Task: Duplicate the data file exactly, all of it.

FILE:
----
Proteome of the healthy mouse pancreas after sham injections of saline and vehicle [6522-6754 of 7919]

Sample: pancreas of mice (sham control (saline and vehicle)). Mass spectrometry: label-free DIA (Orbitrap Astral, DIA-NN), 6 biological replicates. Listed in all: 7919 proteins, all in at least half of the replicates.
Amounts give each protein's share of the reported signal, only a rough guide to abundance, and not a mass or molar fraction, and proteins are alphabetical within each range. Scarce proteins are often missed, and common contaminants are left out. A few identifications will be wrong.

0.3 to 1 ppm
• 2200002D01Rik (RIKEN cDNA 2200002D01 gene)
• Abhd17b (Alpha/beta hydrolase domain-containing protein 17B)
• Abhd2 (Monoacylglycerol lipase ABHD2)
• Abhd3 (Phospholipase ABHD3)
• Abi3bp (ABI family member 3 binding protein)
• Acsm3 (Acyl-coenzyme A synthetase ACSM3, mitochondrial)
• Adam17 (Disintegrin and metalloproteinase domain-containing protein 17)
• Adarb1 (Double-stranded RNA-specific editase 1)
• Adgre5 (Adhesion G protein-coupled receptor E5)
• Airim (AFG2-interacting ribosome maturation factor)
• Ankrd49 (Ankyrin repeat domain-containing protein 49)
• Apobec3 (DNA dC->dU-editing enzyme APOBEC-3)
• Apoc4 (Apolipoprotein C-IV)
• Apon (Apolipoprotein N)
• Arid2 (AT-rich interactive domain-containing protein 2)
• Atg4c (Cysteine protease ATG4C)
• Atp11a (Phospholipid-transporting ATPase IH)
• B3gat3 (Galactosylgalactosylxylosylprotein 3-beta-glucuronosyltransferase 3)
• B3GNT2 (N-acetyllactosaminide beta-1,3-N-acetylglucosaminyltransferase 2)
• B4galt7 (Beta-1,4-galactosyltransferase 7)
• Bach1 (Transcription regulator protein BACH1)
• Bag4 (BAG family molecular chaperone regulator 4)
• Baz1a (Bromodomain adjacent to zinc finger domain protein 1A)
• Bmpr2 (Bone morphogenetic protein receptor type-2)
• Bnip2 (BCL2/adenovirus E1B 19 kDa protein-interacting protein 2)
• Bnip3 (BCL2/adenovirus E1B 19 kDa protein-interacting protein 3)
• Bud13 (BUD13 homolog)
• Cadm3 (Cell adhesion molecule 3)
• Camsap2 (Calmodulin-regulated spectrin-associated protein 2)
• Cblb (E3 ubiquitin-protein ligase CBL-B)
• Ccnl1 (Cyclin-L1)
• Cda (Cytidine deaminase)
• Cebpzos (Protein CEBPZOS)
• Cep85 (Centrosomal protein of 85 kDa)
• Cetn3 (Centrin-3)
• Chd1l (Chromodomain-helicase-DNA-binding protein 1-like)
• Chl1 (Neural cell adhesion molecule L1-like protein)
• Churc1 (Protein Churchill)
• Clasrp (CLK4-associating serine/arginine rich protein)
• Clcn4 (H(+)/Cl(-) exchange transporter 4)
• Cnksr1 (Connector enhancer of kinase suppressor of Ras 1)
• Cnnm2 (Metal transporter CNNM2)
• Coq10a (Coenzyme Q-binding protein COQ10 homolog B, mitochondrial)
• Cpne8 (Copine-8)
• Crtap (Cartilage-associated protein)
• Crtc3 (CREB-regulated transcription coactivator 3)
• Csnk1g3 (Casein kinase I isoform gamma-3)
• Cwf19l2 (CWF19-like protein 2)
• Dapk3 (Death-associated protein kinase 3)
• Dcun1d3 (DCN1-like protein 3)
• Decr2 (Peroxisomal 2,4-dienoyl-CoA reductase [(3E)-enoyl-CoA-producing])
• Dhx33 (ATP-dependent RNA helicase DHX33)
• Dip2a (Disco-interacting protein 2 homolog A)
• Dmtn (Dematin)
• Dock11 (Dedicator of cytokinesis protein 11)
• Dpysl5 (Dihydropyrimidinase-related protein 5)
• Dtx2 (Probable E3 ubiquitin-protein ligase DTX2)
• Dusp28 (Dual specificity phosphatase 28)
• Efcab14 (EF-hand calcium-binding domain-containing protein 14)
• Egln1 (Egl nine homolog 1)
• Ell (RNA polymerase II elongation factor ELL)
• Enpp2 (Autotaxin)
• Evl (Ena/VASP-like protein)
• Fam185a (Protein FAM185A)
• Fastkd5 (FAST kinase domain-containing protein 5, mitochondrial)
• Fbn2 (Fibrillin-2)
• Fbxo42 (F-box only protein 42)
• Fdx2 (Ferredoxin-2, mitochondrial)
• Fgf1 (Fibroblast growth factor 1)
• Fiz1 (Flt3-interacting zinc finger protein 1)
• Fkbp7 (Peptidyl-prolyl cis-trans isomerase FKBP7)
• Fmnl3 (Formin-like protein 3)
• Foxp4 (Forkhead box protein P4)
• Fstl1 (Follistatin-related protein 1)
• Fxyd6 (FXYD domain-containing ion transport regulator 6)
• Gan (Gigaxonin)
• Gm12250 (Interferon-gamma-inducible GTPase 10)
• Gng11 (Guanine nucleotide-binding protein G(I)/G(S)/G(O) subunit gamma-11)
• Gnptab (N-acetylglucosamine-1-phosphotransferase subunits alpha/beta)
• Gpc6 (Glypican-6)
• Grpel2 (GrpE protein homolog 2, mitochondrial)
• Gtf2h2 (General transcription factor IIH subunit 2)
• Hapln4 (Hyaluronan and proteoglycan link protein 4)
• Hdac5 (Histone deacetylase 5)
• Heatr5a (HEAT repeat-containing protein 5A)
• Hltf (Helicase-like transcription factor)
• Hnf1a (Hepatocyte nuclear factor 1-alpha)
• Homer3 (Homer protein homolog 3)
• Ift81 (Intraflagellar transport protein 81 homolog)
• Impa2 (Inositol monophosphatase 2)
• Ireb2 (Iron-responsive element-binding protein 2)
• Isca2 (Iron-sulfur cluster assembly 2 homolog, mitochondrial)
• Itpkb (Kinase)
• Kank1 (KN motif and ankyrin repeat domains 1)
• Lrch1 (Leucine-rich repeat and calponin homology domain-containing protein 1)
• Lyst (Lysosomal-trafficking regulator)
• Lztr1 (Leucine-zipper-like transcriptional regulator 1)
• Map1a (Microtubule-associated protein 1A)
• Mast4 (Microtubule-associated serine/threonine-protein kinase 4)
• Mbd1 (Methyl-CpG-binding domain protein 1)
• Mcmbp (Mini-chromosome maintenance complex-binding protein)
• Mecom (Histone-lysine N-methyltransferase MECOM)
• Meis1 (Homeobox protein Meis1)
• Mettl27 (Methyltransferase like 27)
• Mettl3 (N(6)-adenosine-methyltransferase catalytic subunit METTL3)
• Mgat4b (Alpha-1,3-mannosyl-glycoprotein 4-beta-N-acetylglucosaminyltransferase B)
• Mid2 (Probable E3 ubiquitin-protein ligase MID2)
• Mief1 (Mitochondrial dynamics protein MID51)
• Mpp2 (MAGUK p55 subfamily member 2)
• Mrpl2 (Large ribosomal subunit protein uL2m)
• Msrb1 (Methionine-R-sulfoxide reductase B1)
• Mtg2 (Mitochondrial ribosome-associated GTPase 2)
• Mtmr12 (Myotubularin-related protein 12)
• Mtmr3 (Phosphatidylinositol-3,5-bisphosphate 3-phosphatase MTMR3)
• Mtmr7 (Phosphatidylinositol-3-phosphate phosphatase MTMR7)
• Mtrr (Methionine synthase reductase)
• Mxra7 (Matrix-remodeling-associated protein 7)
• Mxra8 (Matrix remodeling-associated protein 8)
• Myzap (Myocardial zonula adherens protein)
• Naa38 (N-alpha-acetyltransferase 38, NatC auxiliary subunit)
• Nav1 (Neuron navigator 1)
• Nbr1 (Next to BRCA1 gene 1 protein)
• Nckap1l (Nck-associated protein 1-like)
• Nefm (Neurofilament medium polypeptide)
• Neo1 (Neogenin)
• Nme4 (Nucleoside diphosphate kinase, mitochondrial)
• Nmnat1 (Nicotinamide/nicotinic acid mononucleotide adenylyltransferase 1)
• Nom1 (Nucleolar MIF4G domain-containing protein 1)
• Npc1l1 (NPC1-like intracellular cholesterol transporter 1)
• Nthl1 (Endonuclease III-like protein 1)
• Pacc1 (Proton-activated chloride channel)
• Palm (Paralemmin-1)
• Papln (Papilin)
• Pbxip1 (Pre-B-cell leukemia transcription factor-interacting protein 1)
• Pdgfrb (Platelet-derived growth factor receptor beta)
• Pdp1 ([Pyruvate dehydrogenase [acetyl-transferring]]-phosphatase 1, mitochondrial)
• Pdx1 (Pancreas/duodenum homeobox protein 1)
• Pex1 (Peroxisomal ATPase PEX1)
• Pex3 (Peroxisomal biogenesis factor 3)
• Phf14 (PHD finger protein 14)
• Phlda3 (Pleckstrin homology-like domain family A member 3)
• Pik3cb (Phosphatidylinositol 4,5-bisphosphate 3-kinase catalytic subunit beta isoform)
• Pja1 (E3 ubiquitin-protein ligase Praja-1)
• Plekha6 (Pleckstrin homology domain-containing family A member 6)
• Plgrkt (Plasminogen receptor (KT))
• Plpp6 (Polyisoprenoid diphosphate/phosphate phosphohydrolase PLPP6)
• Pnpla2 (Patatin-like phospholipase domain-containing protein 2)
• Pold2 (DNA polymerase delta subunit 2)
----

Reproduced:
Proteome of the healthy mouse pancreas after sham injections of saline and vehicle [6522-6754 of 7919]

Sample: pancreas of mice (sham control (saline and vehicle)). Mass spectrometry: label-free DIA (Orbitrap Astral, DIA-NN), 6 biological replicates. Listed in all: 7919 proteins, all in at least half of the replicates.
Amounts give each protein's share of the reported signal, only a rough guide to abundance, and not a mass or molar fraction, and proteins are alphabetical within each range. Scarce proteins are often missed, and common contaminants are left out. A few identifications will be wrong.

0.3 to 1 ppm
• 2200002D01Rik (RIKEN cDNA 2200002D01 gene)
• Abhd17b (Alpha/beta hydrolase domain-containing protein 17B)
• Abhd2 (Monoacylglycerol lipase ABHD2)
• Abhd3 (Phospholipase ABHD3)
• Abi3bp (ABI family member 3 binding protein)
• Acsm3 (Acyl-coenzyme A synthetase ACSM3, mitochondrial)
• Adam17 (Disintegrin and metalloproteinase domain-containing protein 17)
• Adarb1 (Double-stranded RNA-specific editase 1)
• Adgre5 (Adhesion G protein-coupled receptor E5)
• Airim (AFG2-interacting ribosome maturation factor)
• Ankrd49 (Ankyrin repeat domain-containing protein 49)
• Apobec3 (DNA dC->dU-editing enzyme APOBEC-3)
• Apoc4 (Apolipoprotein C-IV)
• Apon (Apolipoprotein N)
• Arid2 (AT-rich interactive domain-containing protein 2)
• Atg4c (Cysteine protease ATG4C)
• Atp11a (Phospholipid-transporting ATPase IH)
• B3gat3 (Galactosylgalactosylxylosylprotein 3-beta-glucuronosyltransferase 3)
• B3GNT2 (N-acetyllactosaminide beta-1,3-N-acetylglucosaminyltransferase 2)
• B4galt7 (Beta-1,4-galactosyltransferase 7)
• Bach1 (Transcription regulator protein BACH1)
• Bag4 (BAG family molecular chaperone regulator 4)
• Baz1a (Bromodomain adjacent to zinc finger domain protein 1A)
• Bmpr2 (Bone morphogenetic protein receptor type-2)
• Bnip2 (BCL2/adenovirus E1B 19 kDa protein-interacting protein 2)
• Bnip3 (BCL2/adenovirus E1B 19 kDa protein-interacting protein 3)
• Bud13 (BUD13 homolog)
• Cadm3 (Cell adhesion molecule 3)
• Camsap2 (Calmodulin-regulated spectrin-associated protein 2)
• Cblb (E3 ubiquitin-protein ligase CBL-B)
• Ccnl1 (Cyclin-L1)
• Cda (Cytidine deaminase)
• Cebpzos (Protein CEBPZOS)
• Cep85 (Centrosomal protein of 85 kDa)
• Cetn3 (Centrin-3)
• Chd1l (Chromodomain-helicase-DNA-binding protein 1-like)
• Chl1 (Neural cell adhesion molecule L1-like protein)
• Churc1 (Protein Churchill)
• Clasrp (CLK4-associating serine/arginine rich protein)
• Clcn4 (H(+)/Cl(-) exchange transporter 4)
• Cnksr1 (Connector enhancer of kinase suppressor of Ras 1)
• Cnnm2 (Metal transporter CNNM2)
• Coq10a (Coenzyme Q-binding protein COQ10 homolog B, mitochondrial)
• Cpne8 (Copine-8)
• Crtap (Cartilage-associated protein)
• Crtc3 (CREB-regulated transcription coactivator 3)
• Csnk1g3 (Casein kinase I isoform gamma-3)
• Cwf19l2 (CWF19-like protein 2)
• Dapk3 (Death-associated protein kinase 3)
• Dcun1d3 (DCN1-like protein 3)
• Decr2 (Peroxisomal 2,4-dienoyl-CoA reductase [(3E)-enoyl-CoA-producing])
• Dhx33 (ATP-dependent RNA helicase DHX33)
• Dip2a (Disco-interacting protein 2 homolog A)
• Dmtn (Dematin)
• Dock11 (Dedicator of cytokinesis protein 11)
• Dpysl5 (Dihydropyrimidinase-related protein 5)
• Dtx2 (Probable E3 ubiquitin-protein ligase DTX2)
• Dusp28 (Dual specificity phosphatase 28)
• Efcab14 (EF-hand calcium-binding domain-containing protein 14)
• Egln1 (Egl nine homolog 1)
• Ell (RNA polymerase II elongation factor ELL)
• Enpp2 (Autotaxin)
• Evl (Ena/VASP-like protein)
• Fam185a (Protein FAM185A)
• Fastkd5 (FAST kinase domain-containing protein 5, mitochondrial)
• Fbn2 (Fibrillin-2)
• Fbxo42 (F-box only protein 42)
• Fdx2 (Ferredoxin-2, mitochondrial)
• Fgf1 (Fibroblast growth factor 1)
• Fiz1 (Flt3-interacting zinc finger protein 1)
• Fkbp7 (Peptidyl-prolyl cis-trans isomerase FKBP7)
• Fmnl3 (Formin-like protein 3)
• Foxp4 (Forkhead box protein P4)
• Fstl1 (Follistatin-related protein 1)
• Fxyd6 (FXYD domain-containing ion transport regulator 6)
• Gan (Gigaxonin)
• Gm12250 (Interferon-gamma-inducible GTPase 10)
• Gng11 (Guanine nucleotide-binding protein G(I)/G(S)/G(O) subunit gamma-11)
• Gnptab (N-acetylglucosamine-1-phosphotransferase subunits alpha/beta)
• Gpc6 (Glypican-6)
• Grpel2 (GrpE protein homolog 2, mitochondrial)
• Gtf2h2 (General transcription factor IIH subunit 2)
• Hapln4 (Hyaluronan and proteoglycan link protein 4)
• Hdac5 (Histone deacetylase 5)
• Heatr5a (HEAT repeat-containing protein 5A)
• Hltf (Helicase-like transcription factor)
• Hnf1a (Hepatocyte nuclear factor 1-alpha)
• Homer3 (Homer protein homolog 3)
• Ift81 (Intraflagellar transport protein 81 homolog)
• Impa2 (Inositol monophosphatase 2)
• Ireb2 (Iron-responsive element-binding protein 2)
• Isca2 (Iron-sulfur cluster assembly 2 homolog, mitochondrial)
• Itpkb (Kinase)
• Kank1 (KN motif and ankyrin repeat domains 1)
• Lrch1 (Leucine-rich repeat and calponin homology domain-containing protein 1)
• Lyst (Lysosomal-trafficking regulator)
• Lztr1 (Leucine-zipper-like transcriptional regulator 1)
• Map1a (Microtubule-associated protein 1A)
• Mast4 (Microtubule-associated serine/threonine-protein kinase 4)
• Mbd1 (Methyl-CpG-binding domain protein 1)
• Mcmbp (Mini-chromosome maintenance complex-binding protein)
• Mecom (Histone-lysine N-methyltransferase MECOM)
• Meis1 (Homeobox protein Meis1)
• Mettl27 (Methyltransferase like 27)
• Mettl3 (N(6)-adenosine-methyltransferase catalytic subunit METTL3)
• Mgat4b (Alpha-1,3-mannosyl-glycoprotein 4-beta-N-acetylglucosaminyltransferase B)
• Mid2 (Probable E3 ubiquitin-protein ligase MID2)
• Mief1 (Mitochondrial dynamics protein MID51)
• Mpp2 (MAGUK p55 subfamily member 2)
• Mrpl2 (Large ribosomal subunit protein uL2m)
• Msrb1 (Methionine-R-sulfoxide reductase B1)
• Mtg2 (Mitochondrial ribosome-associated GTPase 2)
• Mtmr12 (Myotubularin-related protein 12)
• Mtmr3 (Phosphatidylinositol-3,5-bisphosphate 3-phosphatase MTMR3)
• Mtmr7 (Phosphatidylinositol-3-phosphate phosphatase MTMR7)
• Mtrr (Methionine synthase reductase)
• Mxra7 (Matrix-remodeling-associated protein 7)
• Mxra8 (Matrix remodeling-associated protein 8)
• Myzap (Myocardial zonula adherens protein)
• Naa38 (N-alpha-acetyltransferase 38, NatC auxiliary subunit)
• Nav1 (Neuron navigator 1)
• Nbr1 (Next to BRCA1 gene 1 protein)
• Nckap1l (Nck-associated protein 1-like)
• Nefm (Neurofilament medium polypeptide)
• Neo1 (Neogenin)
• Nme4 (Nucleoside diphosphate kinase, mitochondrial)
• Nmnat1 (Nicotinamide/nicotinic acid mononucleotide adenylyltransferase 1)
• Nom1 (Nucleolar MIF4G domain-containing protein 1)
• Npc1l1 (NPC1-like intracellular cholesterol transporter 1)
• Nthl1 (Endonuclease III-like protein 1)
• Pacc1 (Proton-activated chloride channel)
• Palm (Paralemmin-1)
• Papln (Papilin)
• Pbxip1 (Pre-B-cell leukemia transcription factor-interacting protein 1)
• Pdgfrb (Platelet-derived growth factor receptor beta)
• Pdp1 ([Pyruvate dehydrogenase [acetyl-transferring]]-phosphatase 1, mitochondrial)
• Pdx1 (Pancreas/duodenum homeobox protein 1)
• Pex1 (Peroxisomal ATPase PEX1)
• Pex3 (Peroxisomal biogenesis factor 3)
• Phf14 (PHD finger protein 14)
• Phlda3 (Pleckstrin homology-like domain family A member 3)
• Pik3cb (Phosphatidylinositol 4,5-bisphosphate 3-kinase catalytic subunit beta isoform)
• Pja1 (E3 ubiquitin-protein ligase Praja-1)
• Plekha6 (Pleckstrin homology domain-containing family A member 6)
• Plgrkt (Plasminogen receptor (KT))
• Plpp6 (Polyisoprenoid diphosphate/phosphate phosphohydrolase PLPP6)
• Pnpla2 (Patatin-like phospholipase domain-containing protein 2)
• Pold2 (DNA polymerase delta subunit 2)